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A view of the crusted over lava lake within Halema‘uma‘u at Kīlauea summit
June 8, 2021

Kīlauea summit on June 8, 2021

A view of the crusted over lava lake within Halema‘uma‘u at Kīlauea summit, taken during a helicopter overflight on June 8, 2021. No incandescence (red lava) has been visible on the solidified lava lake surface for over two weeks. Light degassing continues in a few areas around the margin of the lava lake, mainly along the north crater wall (bottom left). USGS photo taken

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June 8, 2021

Routine overflight of Halema`uma`u crater

The eruption in Halema`uma`u crater, at the summit of Kilauea, is no longer active. The lava lake that was active between December 2020 and May 2021 remains solidified at the surface. A routine summit overflight observed no signs of residual incandescence in cracks, and only a diffuse gas plume rising from the northern portion of the lake.
 

A close-up Unoccupied Aircraft Systems (UAS) photo of the inactive western fissure within Halema‘uma‘u
June 3, 2021

UAS photo of the inactive western fissure — Halema‘uma‘u, June 3, 2021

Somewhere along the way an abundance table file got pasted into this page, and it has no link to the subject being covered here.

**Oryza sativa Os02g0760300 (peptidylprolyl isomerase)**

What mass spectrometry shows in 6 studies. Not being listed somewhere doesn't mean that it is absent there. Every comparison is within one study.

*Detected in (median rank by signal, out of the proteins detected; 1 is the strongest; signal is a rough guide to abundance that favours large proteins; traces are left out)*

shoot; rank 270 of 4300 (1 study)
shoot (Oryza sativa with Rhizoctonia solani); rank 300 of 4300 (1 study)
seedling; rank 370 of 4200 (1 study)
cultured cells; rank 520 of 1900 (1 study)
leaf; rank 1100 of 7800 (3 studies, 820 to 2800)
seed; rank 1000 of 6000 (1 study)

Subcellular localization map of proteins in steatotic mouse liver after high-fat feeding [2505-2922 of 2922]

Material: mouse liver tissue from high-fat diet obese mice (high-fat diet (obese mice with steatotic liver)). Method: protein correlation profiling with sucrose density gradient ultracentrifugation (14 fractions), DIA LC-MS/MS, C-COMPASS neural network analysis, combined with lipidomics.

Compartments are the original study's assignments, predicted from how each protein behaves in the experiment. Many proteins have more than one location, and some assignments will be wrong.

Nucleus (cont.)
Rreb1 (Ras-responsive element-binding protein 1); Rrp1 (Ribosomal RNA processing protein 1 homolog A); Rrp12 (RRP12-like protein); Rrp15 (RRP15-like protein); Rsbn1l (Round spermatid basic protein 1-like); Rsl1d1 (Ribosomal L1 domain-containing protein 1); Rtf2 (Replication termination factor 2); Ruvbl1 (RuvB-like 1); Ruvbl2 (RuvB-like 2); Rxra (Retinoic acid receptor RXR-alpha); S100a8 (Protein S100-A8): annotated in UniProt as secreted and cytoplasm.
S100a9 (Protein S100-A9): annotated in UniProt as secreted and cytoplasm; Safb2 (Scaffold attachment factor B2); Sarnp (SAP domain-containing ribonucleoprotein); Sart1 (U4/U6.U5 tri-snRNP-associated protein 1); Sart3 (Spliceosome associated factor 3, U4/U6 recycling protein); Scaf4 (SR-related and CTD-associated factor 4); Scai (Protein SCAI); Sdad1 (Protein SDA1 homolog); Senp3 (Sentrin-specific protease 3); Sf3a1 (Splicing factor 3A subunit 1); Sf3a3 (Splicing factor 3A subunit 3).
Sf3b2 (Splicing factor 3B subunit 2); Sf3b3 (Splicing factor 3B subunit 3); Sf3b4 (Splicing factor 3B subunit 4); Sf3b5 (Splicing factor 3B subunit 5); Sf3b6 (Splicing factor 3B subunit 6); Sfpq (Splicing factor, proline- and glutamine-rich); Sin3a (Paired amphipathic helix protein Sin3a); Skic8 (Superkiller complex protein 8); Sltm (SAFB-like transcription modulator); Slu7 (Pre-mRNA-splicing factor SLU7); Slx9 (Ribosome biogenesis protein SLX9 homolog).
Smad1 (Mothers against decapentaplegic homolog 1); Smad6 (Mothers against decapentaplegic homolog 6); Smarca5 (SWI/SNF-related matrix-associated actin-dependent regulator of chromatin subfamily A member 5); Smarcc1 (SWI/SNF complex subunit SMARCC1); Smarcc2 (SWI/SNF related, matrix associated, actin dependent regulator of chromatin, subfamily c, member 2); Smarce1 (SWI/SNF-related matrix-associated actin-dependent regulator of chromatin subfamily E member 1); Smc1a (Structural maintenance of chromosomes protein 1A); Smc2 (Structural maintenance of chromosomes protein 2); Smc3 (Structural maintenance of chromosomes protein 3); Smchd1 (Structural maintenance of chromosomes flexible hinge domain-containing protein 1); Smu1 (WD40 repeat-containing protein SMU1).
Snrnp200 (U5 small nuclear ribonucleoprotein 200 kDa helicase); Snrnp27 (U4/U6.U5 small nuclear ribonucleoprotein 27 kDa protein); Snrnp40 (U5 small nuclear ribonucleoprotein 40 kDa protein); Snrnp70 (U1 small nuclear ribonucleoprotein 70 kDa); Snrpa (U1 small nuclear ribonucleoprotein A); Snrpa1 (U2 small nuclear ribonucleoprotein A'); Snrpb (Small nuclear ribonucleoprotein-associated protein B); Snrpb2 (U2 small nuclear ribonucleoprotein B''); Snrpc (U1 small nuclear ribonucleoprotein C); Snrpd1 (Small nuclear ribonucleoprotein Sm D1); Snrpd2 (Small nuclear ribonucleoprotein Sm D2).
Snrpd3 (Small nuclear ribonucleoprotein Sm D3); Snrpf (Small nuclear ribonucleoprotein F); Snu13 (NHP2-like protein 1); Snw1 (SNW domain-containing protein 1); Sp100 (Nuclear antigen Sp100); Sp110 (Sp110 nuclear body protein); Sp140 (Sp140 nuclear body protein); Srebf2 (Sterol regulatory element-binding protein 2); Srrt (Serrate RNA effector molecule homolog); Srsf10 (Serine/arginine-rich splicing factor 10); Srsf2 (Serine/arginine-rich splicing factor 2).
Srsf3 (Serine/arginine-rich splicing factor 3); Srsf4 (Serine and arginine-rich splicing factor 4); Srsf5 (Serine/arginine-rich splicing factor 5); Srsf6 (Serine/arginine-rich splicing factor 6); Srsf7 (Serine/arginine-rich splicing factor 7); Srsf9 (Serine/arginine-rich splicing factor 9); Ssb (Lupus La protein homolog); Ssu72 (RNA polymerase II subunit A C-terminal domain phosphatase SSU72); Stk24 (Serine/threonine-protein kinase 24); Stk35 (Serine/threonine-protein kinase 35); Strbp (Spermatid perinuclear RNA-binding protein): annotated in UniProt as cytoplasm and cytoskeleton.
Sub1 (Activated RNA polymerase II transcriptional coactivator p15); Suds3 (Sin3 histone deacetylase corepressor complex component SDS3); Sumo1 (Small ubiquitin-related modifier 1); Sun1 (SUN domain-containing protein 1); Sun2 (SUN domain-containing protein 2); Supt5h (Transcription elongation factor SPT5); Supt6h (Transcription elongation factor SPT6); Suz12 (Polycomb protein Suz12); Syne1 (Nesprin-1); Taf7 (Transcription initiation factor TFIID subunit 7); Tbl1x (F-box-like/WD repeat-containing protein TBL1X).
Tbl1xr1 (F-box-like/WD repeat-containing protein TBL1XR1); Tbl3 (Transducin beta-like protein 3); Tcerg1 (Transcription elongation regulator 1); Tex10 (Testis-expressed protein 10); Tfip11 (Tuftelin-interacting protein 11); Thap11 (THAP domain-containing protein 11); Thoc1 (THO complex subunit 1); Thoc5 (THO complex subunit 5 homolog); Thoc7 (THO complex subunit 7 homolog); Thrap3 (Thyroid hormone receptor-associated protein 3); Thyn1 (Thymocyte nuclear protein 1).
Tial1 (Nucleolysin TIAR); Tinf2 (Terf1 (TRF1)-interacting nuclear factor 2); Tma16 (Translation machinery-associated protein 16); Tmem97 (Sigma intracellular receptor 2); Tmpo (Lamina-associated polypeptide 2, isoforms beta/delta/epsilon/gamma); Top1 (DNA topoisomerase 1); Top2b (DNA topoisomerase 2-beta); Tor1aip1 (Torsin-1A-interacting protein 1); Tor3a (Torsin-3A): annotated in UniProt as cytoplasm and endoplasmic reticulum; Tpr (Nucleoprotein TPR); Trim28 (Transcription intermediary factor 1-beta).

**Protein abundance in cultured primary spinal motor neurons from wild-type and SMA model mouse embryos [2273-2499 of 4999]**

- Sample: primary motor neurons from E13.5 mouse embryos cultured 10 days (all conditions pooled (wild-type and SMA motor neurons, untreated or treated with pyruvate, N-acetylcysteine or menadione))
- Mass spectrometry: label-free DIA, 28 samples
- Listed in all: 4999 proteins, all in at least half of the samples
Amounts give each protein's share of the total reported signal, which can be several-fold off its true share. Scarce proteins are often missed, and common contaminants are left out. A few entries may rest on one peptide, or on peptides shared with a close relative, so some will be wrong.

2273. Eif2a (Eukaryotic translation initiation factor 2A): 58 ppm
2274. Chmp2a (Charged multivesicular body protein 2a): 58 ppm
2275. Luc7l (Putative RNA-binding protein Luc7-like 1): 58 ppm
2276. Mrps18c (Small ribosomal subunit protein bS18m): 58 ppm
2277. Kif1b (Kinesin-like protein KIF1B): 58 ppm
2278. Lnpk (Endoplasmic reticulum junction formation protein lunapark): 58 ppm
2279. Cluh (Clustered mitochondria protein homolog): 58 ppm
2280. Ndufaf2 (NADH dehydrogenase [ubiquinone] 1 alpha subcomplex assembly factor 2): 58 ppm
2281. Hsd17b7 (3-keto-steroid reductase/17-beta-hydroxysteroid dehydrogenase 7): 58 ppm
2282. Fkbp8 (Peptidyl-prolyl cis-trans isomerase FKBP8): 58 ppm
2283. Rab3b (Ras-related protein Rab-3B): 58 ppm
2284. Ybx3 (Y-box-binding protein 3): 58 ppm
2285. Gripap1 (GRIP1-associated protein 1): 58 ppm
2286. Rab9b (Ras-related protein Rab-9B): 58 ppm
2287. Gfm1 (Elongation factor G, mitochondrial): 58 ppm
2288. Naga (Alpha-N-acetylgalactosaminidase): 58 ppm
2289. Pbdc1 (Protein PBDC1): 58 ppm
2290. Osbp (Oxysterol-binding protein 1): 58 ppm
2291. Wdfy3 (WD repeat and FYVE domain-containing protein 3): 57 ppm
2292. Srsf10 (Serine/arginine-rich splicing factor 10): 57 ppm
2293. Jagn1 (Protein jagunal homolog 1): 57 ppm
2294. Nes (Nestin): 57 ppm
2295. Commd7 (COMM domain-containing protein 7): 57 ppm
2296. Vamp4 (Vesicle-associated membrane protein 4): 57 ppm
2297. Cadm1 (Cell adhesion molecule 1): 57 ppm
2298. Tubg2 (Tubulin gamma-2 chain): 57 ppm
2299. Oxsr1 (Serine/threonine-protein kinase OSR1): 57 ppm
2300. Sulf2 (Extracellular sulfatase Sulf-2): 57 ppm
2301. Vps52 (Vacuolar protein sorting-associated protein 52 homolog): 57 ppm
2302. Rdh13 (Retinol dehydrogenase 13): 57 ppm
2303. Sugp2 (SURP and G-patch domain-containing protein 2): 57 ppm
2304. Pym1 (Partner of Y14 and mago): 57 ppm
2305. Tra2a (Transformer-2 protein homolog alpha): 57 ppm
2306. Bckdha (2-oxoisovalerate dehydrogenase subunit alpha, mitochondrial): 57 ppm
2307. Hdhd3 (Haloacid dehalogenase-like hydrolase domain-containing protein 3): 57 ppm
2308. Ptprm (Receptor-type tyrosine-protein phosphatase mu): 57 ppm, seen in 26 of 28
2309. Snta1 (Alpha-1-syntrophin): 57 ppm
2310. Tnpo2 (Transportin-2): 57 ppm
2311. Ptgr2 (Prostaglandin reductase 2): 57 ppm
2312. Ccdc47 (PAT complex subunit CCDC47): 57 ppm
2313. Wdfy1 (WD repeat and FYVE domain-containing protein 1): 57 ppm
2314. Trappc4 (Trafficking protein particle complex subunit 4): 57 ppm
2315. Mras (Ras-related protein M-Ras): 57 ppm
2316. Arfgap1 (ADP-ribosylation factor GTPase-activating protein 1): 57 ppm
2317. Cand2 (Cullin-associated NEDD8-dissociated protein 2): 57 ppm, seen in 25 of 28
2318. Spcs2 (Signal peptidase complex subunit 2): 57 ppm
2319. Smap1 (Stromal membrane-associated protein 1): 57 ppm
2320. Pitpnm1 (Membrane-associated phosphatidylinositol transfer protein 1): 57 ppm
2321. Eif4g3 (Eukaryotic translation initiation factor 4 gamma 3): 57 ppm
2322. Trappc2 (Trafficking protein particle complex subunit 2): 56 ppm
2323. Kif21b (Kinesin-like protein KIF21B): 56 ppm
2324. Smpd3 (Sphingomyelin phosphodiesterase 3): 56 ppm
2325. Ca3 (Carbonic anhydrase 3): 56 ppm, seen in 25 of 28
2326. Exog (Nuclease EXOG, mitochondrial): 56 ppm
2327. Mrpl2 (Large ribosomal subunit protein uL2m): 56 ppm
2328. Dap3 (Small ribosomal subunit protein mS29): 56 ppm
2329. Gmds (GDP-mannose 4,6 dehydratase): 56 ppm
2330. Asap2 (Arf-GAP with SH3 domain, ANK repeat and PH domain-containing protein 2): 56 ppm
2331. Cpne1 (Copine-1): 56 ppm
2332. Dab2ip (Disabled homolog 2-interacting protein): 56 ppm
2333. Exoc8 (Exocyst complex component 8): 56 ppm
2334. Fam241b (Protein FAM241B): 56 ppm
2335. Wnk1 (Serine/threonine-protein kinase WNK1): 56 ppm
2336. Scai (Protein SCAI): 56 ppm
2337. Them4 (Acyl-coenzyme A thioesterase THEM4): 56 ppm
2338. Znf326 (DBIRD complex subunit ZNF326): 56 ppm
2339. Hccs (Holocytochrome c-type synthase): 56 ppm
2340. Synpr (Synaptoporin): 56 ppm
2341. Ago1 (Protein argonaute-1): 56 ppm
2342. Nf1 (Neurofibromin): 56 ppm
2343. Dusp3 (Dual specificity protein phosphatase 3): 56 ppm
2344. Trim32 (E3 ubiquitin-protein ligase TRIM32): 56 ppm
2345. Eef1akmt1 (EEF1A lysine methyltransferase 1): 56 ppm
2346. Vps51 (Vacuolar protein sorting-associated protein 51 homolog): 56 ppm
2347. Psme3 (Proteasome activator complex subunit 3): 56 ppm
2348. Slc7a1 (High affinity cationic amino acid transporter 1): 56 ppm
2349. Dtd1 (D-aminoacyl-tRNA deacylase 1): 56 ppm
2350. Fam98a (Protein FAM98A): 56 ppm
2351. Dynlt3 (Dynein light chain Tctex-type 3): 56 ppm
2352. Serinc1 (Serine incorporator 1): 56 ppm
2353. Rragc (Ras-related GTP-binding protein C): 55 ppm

This close-up Unoccupied Aircraft Systems (UAS) photo of the inactive western fissure within Halema‘uma‘u was captured on Thursday, June 3, 2021, at the summit of Kīlauea. The recent pause in the eruption has allowed the USGS Hawaiian Volcano Observatory (HVO) UAS pilots to safely photograph the eruptive features from new angles. For scale, the tallest parts of the western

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Unoccupied Aircraft Systems (UAS) photo, looking straight down into the inactive western fissure within Halema‘uma‘u
June 3, 2021

UAS view into inactive western fissure — Halema‘uma‘u, June 3, 2021

This Unoccupied Aircraft Systems (UAS) photo, looking straight down into the inactive western fissure within Halema‘uma‘u at the summit of Kīlauea, was captured on Thursday, June 3, 2021. One of the objectives of the UAS mission was to get a close-up look into the fissure to see if any incandescent lava was still visible. As evidenced by the darkness within the opening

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Color photograph of lava lake
June 2, 2021

Halema‘uma‘u crater at dusk on June 2